Bill Gates: if we break up Big Tech, we'll just have more bad companies

Originally published at:


I think we need both remedies. Break up big monopolies and exercise massive punitive fines on those engaged in bad behavior.

It still doesn’t stop the problem of new, unforeseen unethical or socially damaging behavior emerging, but breaking up the big monopolies will limit the power of those companies to exploit that behavior and shape policy in order to keep doing it.


This is all a distraction. The actual monopolies are the telecommunications companies who, after killing net neutrality as policy, want to kill its very existence as an ethos. They are the gatekeepers to “big tech” and know that Internet companies are the only powerful entities who can threaten them in lobbying power with regard to network neutrality.

These corporations are also vertical monopolies, with many of them owning television stations and movie studios and news organizations. Facebook may be a conduit for propaganda, but these corporations are the ones who produce propaganda. They would rather not have to rely on Facebook and Google to deliver them eyeballs, and want them out of the loop for your attention.

And why are people so upset about Google and Facebook as monopolies? For the most part, we aren’t the customer, we are the product. Their monopoly power is exerted mainly on people who wish to advertise. There isn’t a thing they can do to stop me from using another search engine or social network.


At least Facebook’s tactic of glomming practically every messaging startup to either absorb or kill should be discouraged. (To the disappointment of startups where that’s their business plan: Get going; get noticed; get bought out; profit!)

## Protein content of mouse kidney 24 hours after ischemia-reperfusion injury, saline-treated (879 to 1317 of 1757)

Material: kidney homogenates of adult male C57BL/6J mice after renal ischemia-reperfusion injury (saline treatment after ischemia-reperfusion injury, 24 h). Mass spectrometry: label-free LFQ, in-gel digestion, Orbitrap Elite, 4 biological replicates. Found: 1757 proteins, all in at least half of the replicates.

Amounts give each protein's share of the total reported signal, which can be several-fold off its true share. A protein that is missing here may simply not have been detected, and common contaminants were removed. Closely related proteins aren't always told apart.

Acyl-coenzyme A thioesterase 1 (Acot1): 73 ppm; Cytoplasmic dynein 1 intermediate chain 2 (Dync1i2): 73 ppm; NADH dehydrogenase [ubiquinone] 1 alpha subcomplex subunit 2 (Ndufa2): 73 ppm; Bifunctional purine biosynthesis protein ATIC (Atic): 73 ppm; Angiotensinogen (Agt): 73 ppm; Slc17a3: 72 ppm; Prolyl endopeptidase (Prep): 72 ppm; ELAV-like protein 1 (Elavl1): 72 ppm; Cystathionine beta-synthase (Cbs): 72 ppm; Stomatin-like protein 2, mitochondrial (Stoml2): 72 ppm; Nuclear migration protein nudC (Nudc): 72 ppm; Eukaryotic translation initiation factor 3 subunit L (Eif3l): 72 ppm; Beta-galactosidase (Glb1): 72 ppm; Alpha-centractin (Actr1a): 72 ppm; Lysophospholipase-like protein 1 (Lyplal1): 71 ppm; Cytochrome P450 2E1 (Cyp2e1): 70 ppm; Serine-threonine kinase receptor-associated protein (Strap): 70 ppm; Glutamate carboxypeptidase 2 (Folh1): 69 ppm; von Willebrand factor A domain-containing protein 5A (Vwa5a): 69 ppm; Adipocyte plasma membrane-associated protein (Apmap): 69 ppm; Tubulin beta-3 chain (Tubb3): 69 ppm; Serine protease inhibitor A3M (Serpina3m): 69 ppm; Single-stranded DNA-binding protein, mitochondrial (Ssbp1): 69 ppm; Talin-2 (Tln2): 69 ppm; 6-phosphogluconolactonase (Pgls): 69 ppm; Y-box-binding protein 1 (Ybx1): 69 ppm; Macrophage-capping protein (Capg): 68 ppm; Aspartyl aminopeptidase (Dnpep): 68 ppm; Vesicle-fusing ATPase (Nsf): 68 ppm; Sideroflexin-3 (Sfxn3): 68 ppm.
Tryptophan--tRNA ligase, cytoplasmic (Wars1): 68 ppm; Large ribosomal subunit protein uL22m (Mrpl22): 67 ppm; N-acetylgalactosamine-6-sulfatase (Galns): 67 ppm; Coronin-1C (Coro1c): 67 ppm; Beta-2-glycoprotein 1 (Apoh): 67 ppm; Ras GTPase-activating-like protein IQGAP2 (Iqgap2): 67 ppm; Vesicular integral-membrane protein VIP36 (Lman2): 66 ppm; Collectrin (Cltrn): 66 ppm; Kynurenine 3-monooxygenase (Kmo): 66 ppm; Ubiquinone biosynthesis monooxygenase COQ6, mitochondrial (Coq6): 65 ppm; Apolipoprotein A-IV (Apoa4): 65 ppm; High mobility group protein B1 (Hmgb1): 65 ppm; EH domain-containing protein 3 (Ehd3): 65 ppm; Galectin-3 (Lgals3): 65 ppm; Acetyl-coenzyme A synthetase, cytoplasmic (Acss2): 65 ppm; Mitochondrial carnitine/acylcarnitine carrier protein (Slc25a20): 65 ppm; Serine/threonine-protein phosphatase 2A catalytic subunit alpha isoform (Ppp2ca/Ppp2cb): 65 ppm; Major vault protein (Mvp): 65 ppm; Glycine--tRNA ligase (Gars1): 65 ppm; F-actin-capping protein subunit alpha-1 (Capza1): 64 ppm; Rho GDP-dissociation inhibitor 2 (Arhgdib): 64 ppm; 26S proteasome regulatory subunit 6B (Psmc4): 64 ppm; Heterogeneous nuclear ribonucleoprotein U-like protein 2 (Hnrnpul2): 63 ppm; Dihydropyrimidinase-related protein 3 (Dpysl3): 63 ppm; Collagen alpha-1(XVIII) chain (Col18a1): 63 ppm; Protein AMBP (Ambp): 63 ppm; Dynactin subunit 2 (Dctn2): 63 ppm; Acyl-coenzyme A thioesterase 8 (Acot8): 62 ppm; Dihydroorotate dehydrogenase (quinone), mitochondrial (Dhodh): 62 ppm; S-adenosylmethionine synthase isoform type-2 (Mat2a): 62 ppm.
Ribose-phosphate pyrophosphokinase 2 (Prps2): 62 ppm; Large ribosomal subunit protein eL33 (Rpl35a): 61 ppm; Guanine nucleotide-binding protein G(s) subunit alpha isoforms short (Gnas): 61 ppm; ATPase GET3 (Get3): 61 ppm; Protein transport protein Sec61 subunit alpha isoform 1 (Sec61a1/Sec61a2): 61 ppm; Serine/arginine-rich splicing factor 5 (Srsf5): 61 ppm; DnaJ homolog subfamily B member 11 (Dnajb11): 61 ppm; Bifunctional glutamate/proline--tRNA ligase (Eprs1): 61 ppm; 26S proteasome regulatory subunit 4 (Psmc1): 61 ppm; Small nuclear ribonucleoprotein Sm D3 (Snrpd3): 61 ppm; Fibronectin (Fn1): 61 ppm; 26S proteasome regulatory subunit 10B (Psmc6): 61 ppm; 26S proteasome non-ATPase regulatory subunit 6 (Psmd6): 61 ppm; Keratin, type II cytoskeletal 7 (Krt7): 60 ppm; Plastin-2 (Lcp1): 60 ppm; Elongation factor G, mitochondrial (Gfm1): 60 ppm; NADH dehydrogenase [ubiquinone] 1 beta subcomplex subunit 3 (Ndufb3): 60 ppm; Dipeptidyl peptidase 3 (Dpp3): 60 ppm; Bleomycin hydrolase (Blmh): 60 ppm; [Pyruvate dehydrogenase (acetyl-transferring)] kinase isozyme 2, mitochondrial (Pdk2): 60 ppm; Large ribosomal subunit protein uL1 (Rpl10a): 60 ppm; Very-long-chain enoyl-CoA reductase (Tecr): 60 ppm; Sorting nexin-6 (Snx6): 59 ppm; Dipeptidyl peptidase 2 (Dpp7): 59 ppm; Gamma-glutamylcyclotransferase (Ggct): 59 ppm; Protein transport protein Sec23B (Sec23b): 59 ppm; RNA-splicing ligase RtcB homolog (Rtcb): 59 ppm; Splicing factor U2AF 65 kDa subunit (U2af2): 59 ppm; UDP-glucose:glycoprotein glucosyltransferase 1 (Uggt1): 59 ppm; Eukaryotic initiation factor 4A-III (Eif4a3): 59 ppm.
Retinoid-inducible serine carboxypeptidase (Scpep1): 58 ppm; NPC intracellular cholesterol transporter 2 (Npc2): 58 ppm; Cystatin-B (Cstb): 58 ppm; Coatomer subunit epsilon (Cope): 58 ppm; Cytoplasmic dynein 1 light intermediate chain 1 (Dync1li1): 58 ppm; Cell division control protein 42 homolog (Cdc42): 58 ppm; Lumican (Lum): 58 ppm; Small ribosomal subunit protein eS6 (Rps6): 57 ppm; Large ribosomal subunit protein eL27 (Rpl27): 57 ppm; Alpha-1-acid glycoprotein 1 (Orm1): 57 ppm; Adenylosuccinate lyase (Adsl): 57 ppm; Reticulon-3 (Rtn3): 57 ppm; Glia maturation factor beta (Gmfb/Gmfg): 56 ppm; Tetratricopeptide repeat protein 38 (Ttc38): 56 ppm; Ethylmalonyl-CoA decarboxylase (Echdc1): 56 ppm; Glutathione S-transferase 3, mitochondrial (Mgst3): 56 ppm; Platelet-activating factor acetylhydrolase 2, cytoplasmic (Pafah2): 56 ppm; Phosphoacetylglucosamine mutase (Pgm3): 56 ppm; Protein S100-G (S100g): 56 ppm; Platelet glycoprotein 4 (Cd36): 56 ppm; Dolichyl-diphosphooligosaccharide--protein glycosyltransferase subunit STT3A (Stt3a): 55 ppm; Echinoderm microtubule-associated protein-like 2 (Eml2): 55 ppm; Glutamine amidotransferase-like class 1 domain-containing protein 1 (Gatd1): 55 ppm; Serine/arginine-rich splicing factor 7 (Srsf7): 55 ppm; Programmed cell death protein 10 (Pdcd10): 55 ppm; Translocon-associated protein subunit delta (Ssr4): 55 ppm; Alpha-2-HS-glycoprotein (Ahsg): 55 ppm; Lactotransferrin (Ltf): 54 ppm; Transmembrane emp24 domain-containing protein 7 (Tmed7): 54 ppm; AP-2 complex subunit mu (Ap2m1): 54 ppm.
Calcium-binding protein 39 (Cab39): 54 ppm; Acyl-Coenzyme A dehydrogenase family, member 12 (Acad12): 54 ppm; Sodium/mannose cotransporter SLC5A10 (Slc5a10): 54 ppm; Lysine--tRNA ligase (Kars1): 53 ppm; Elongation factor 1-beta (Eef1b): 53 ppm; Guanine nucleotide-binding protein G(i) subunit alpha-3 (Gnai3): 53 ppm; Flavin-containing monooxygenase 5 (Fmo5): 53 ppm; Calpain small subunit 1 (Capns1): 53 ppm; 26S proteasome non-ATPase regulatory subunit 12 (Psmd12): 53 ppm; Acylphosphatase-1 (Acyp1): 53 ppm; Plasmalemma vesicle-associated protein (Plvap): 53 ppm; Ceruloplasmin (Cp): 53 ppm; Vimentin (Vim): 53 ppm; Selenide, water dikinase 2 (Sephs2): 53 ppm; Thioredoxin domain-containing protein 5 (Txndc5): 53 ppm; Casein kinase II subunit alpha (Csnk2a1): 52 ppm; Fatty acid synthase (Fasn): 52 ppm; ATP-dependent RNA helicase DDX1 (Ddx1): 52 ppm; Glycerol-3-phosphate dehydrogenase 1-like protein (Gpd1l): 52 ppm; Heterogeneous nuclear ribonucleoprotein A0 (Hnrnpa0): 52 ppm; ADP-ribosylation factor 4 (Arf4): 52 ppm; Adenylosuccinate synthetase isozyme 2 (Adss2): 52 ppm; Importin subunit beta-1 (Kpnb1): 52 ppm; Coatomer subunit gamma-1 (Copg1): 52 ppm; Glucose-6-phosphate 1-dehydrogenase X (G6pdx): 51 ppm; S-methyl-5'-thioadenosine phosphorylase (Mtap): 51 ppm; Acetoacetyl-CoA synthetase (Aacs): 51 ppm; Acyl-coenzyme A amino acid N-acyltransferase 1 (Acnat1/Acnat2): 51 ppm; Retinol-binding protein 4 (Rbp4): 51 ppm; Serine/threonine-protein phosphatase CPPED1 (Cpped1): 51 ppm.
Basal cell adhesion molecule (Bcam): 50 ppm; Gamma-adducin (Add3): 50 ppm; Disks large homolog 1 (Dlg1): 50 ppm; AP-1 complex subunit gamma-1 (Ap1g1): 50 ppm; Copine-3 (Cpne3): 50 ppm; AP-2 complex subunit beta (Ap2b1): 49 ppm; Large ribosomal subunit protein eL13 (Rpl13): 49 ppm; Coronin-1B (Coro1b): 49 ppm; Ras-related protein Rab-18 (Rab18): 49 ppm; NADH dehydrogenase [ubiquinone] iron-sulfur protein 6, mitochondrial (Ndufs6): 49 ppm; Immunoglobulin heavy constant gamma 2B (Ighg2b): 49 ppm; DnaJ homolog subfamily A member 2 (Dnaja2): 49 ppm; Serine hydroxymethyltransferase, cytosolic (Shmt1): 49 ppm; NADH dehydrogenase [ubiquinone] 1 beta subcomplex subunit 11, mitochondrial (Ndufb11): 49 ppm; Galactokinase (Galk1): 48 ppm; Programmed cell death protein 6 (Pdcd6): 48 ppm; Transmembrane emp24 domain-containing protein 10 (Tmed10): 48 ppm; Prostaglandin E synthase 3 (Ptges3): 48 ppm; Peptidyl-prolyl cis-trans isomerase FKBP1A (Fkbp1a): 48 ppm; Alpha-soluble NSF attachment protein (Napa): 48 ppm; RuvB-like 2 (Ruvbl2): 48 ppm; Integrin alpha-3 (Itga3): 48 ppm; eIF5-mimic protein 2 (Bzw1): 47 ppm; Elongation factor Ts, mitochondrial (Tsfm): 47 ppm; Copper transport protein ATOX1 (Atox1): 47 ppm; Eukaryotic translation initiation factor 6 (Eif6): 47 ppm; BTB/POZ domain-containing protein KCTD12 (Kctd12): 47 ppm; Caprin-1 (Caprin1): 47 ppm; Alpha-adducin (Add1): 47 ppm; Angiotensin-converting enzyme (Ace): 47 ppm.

You’re using an XOR. You want an AND.


I think this guy would have made the same argument.


No, I’m saying we should consider them like Stalin in WW2. Leave them be and utilize their power to destroy the more immediate threat.

Going after “big tech” is precisely what telecom wants, and it serves the agenda of people who ordinarily reject trust-busting as a legitimate duty of government. The right-wingers don’t give the slightest fuck about Comcast and Verizon monopolies because they don’t moderate their racist comments and unhinged conspiracy theories.

1 Like

You don’t break up monopolies to make people “good”.

You do it so control is spread over more of the same “bad” people so that they have to work and compete and negotiate their hijinks.

It’s a way to stall or thwart certain types of bad arbitrary decisions from being made monolithically or unilaterally.


I see people arguing for “breaking up” the tech companies, but what hell does that exactly mean? If you break Waymo off of Google, the only thing you did is slash the budget of Waymo down to nothing and likely created the consolidation of Waymo into other automotive companies. If you break break Google Docs off from Google, you literally just killed Google Docs. If you break anything off of Google, you just kill it. Search and ad-sense is pretty much all of the money for the entire company. You can break off Android, but that’s just handing Android to the tender embraces of Samsung. All of the other stuff Google does is just an effort to spend that money from advertisment. You can break those parts off, but you didn’t help consumers any, you just made one less competitor in the world.

You can break search in half, split the data, but then what? Now you have two companies with all of my data, and I still have no reason to switch from Google to anything else. Google isn’t keeping anyone in on Google at the point of a gun.

I’m not being incredulous here, but what does splitting up the Google actually look like. Is it just pulling off all of the pieces to watch most of them die? Is it creating two companies doing the same thing and hoping this time people keep using multiple companies? What does breaking up Google actually look like? What’s the market suppose to look like 5 years after Google is dead?